Position these lights to point at the backdrop and use manual settings to achieve the “blown out highlights” effect. Make sure the light reading is at least 3 stops higher than the light on your subject. Light bounced off the blown-out background will also create a back-lighting effect on your subject, the degree of back-lighting depends on the angle at which background light are pointed at the background.
I was a little thrown off that it came folded up in an envelop, as this lead to some significant "creasing". However, I just laid the material flat, rolled it up and hung it vertically so gravity would pull the creases out. After a couple of days of hanging, it is pretty much wrinkle free. I had been a little concerned about other reviewers' comments about the image quality (digital printing) on the actual backdrop, but mine is perfectly fine. Again, my only "negative" is that the backdrop appears to have a greater "floor depth" than what I currently have.
A good beginner, entry-level, infrequent use backdrop. If you take the time to remove the wrinkles, and there are quite a few due to shipping restrictions, it turns out to be a good first backdrop. I rolled it tightly on a 1” pvc, leaving it that way for several days, and hung it afterwards. There were a few places I needed to use a hair dryer to get them out but once done it’s a nice backdrop. It’s lightweight being vinyl but the printing on it looks much richer. For the price you know you will need to do some work but in the end it’s well worth it.
The backdrop support system typically mounts backdrops that feature a pole pocket. This pocket simply slides onto the cross bars. Backdrops without a pole pocket can also be mounted to the backdrop support system with spring clamps. Spring clamps (AKA A-Clamps) can be found at any hardware store and typically only cost a few dollars. These clamps are great to have around your studio, as they also allow you to clamp backdrops taut at the bottom to eliminate wrinkles or shadows.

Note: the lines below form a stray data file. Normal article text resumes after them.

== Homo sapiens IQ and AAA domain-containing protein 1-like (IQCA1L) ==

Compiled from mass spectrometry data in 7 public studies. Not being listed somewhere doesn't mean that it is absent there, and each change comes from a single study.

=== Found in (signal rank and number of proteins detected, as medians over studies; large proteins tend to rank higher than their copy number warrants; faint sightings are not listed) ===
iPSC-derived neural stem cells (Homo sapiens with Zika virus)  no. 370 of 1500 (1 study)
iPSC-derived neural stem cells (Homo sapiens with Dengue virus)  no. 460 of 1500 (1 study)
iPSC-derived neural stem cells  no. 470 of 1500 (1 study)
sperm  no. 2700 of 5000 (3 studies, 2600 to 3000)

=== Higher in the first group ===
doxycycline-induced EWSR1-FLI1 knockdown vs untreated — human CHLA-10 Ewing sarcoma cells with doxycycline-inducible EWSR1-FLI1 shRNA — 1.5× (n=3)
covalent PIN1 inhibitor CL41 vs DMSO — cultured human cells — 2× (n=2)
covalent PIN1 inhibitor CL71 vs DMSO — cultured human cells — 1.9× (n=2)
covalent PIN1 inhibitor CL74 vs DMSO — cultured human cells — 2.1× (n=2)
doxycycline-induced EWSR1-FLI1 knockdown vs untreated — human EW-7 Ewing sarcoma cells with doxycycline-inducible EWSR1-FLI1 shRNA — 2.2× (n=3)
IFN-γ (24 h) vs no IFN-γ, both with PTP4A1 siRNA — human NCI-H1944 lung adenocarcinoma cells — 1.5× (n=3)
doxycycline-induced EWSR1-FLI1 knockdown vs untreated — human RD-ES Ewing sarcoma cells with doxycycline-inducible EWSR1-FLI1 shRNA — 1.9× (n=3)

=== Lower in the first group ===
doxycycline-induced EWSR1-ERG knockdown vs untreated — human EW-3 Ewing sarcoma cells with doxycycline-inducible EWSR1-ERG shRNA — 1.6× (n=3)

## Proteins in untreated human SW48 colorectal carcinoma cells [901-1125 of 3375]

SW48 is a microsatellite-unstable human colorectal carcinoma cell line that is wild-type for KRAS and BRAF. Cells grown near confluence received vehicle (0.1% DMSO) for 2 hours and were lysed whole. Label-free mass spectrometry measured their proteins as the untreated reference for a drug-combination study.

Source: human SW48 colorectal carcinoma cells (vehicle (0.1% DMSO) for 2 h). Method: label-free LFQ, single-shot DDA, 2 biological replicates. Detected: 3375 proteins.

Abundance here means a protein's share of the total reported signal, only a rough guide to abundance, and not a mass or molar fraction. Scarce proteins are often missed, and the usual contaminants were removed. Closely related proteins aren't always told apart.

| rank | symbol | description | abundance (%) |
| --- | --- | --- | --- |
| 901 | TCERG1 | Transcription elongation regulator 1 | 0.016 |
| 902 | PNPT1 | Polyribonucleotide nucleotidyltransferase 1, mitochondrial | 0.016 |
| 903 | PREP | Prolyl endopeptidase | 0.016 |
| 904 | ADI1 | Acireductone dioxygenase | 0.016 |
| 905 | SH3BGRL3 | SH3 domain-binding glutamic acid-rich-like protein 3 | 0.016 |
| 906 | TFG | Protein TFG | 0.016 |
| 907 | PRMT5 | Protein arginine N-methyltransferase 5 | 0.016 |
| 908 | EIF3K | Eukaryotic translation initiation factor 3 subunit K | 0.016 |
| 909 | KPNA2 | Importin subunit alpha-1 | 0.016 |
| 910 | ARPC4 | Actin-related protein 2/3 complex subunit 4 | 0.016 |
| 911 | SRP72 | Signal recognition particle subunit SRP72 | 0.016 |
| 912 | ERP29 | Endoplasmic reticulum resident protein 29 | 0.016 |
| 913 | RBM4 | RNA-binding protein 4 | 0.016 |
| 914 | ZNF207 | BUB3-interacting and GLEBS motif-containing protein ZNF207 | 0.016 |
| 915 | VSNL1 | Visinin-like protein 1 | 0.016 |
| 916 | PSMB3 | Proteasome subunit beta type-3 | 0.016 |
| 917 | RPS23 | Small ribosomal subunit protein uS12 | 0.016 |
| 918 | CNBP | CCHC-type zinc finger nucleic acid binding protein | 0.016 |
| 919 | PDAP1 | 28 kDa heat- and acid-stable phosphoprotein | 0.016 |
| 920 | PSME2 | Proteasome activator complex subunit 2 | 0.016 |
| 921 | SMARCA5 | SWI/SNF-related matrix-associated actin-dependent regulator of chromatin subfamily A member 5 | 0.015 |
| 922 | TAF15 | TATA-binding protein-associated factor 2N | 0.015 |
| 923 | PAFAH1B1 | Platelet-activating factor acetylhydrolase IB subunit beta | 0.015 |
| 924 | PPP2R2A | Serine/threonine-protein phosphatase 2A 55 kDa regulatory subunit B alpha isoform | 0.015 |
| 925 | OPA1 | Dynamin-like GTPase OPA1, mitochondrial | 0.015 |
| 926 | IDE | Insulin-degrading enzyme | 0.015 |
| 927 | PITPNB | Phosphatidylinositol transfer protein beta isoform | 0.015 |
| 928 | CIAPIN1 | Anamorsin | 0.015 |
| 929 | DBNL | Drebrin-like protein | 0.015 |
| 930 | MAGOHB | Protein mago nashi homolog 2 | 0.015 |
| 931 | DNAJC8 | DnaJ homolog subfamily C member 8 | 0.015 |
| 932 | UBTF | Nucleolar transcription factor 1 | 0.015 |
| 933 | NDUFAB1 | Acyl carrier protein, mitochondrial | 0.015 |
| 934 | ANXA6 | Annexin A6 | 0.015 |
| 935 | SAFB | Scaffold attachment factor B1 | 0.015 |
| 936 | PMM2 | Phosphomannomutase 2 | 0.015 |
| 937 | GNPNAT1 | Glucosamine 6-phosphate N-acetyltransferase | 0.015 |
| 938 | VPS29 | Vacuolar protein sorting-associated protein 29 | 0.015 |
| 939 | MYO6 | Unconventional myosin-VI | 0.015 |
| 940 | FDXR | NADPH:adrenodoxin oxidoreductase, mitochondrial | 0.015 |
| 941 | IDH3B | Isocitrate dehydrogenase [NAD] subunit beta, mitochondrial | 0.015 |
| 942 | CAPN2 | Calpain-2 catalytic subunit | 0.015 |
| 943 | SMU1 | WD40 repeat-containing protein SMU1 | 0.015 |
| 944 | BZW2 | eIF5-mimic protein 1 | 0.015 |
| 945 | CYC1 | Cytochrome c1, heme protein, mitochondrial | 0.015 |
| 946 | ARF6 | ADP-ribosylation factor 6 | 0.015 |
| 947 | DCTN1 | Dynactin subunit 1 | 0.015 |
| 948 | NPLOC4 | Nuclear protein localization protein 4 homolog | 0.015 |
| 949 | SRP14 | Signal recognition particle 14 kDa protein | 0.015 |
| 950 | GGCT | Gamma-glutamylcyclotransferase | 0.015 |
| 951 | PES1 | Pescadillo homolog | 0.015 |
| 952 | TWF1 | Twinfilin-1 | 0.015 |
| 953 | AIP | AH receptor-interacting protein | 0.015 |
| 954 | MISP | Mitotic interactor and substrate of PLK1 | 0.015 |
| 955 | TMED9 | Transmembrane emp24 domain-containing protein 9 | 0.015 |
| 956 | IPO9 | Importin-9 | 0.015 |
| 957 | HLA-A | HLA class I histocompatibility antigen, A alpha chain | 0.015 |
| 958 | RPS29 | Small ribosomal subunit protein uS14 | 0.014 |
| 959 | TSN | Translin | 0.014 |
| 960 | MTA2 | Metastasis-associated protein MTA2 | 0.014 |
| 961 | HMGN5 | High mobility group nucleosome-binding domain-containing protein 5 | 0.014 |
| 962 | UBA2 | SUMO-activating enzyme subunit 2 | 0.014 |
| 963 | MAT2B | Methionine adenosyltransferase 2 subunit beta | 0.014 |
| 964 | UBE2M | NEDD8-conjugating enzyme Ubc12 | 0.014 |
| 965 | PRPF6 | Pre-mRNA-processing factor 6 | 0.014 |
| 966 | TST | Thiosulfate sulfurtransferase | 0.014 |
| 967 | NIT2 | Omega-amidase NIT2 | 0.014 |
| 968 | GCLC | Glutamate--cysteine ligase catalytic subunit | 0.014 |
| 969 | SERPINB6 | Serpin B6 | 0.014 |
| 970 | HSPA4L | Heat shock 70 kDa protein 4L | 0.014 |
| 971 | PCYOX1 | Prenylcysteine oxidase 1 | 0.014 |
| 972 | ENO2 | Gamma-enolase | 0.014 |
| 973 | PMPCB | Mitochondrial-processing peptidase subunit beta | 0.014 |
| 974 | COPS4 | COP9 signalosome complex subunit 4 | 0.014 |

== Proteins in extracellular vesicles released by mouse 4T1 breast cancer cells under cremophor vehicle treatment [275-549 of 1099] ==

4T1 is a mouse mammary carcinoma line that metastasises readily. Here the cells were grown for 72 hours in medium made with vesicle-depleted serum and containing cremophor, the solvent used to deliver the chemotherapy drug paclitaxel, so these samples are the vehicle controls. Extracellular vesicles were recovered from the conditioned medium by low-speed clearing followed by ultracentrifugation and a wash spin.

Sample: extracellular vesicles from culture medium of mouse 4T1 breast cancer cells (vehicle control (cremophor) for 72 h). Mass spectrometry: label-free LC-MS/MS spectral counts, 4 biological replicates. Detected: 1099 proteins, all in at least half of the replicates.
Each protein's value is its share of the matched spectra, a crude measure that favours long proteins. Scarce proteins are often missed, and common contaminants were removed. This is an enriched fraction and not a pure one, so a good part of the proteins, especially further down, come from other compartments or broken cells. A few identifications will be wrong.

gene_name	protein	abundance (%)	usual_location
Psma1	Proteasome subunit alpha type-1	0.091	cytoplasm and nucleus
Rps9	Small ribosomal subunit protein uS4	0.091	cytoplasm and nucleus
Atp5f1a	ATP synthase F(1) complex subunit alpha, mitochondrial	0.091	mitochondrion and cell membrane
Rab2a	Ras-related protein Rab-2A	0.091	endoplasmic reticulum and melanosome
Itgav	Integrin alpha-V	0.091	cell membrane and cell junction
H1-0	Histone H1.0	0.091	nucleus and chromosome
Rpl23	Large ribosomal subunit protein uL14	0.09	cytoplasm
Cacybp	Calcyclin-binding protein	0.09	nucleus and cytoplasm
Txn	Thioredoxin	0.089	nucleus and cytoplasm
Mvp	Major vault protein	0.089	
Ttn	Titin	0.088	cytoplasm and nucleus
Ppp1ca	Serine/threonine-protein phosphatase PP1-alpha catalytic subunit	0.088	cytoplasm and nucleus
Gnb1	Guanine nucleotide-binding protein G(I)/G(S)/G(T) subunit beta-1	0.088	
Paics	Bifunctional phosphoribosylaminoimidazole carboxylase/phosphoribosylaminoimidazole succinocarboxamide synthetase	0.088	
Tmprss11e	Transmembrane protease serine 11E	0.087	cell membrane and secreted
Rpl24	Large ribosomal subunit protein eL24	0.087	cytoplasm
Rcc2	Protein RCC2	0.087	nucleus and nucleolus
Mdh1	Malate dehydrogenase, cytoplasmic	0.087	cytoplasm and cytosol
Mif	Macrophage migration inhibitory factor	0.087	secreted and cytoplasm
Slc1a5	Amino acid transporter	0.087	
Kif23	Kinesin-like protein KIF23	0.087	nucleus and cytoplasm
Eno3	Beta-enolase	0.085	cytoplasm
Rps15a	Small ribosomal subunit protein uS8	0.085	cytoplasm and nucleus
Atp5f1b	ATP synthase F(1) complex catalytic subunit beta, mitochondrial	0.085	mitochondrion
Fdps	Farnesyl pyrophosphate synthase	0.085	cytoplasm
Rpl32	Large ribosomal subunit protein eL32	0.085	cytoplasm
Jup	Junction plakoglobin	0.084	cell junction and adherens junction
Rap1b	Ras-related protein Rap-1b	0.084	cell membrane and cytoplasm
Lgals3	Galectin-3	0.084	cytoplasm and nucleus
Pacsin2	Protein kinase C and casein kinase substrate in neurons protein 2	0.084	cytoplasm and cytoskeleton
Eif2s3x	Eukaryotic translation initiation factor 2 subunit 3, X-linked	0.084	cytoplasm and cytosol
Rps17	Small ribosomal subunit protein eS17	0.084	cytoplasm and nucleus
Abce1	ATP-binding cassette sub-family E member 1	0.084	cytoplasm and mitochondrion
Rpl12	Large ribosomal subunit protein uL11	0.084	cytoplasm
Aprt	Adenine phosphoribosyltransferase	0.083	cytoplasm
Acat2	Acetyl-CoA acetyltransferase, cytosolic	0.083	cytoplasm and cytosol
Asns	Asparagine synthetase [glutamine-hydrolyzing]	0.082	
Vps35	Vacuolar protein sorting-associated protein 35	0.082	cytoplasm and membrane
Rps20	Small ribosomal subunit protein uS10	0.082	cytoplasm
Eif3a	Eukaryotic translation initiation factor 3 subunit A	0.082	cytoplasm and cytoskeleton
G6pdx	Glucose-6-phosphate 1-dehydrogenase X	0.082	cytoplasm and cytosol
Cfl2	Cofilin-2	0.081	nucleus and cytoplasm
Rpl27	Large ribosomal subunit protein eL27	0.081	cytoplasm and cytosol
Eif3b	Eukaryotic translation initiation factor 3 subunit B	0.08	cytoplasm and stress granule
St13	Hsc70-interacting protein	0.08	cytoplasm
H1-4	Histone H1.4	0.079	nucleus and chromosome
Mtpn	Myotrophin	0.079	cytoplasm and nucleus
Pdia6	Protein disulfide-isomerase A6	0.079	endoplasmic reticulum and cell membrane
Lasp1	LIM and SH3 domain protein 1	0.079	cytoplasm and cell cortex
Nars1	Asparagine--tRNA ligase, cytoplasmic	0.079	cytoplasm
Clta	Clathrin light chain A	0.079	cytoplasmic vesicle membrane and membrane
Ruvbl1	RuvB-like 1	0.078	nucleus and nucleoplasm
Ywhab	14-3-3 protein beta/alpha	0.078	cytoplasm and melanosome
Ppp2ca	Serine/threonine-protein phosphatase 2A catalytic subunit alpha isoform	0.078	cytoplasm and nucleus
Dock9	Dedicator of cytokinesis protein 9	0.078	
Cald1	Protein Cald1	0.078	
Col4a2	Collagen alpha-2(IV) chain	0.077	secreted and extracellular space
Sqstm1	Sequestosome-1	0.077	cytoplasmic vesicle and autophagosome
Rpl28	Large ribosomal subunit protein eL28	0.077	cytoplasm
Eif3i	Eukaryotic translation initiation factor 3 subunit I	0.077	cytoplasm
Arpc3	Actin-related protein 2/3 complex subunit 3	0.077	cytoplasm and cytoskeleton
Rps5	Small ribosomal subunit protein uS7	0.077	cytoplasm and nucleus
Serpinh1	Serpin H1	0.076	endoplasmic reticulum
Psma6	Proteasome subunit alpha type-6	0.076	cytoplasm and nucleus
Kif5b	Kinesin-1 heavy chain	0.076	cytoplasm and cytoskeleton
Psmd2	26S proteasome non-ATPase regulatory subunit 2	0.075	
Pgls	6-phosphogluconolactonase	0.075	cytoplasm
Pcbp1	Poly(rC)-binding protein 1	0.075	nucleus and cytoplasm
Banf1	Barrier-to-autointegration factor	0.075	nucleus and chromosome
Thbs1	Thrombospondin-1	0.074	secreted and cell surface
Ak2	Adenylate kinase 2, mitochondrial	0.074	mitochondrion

Easy to use and looks good in portraits. I used a stand by Fancierstudio and clips by LimoStudio and got this backdrop set up nicely. It's plenty long, and looks like you could cut it up and use it to cover a larger area, however I wish it were wider. It's just barely wide enough for a good portrait, but not any wider. It looks good if you put your subject a foot or so in front of it with a large aperture and get some bokeh on it.
A user mentions that he was surprised by the quality and that he hasn’t had issues with it. He shares that he bought several to shoot pictures for his website and that it takes a couple of minutes to set them up. Another purchaser states that he would have liked if there were sandbags to keep the frame stable, but it works well nonetheless. However, one customer has noted that the stand is flimsy and that the clips are not holding the fabric well.
This project is simple and doesn’t take very long at all, maybe about an hour from start to finish. After you’re finished, you will want to roll up the fabric and lights for storage until the wedding. Consider covering it as well, to keep and dirt or dust from settling on it. We covered ours with garbage bags since black dog fur and white curtains are not exactly friends.
I recently bought this 3 days ago and used it to shoot 38 headshots and a group photo for a university. The images came out fantastic!! I was amazed that the light quality was excellent and the light stands were sturdy without sandbags to fasten it. I bought a used kit but it was greatly taken cared of. I wanted an easy portable light kit and this is perfect very light weight and cost effective. Backgroynd stand is great, Muslim is thin in black but just double it up and youll be fine for headshots.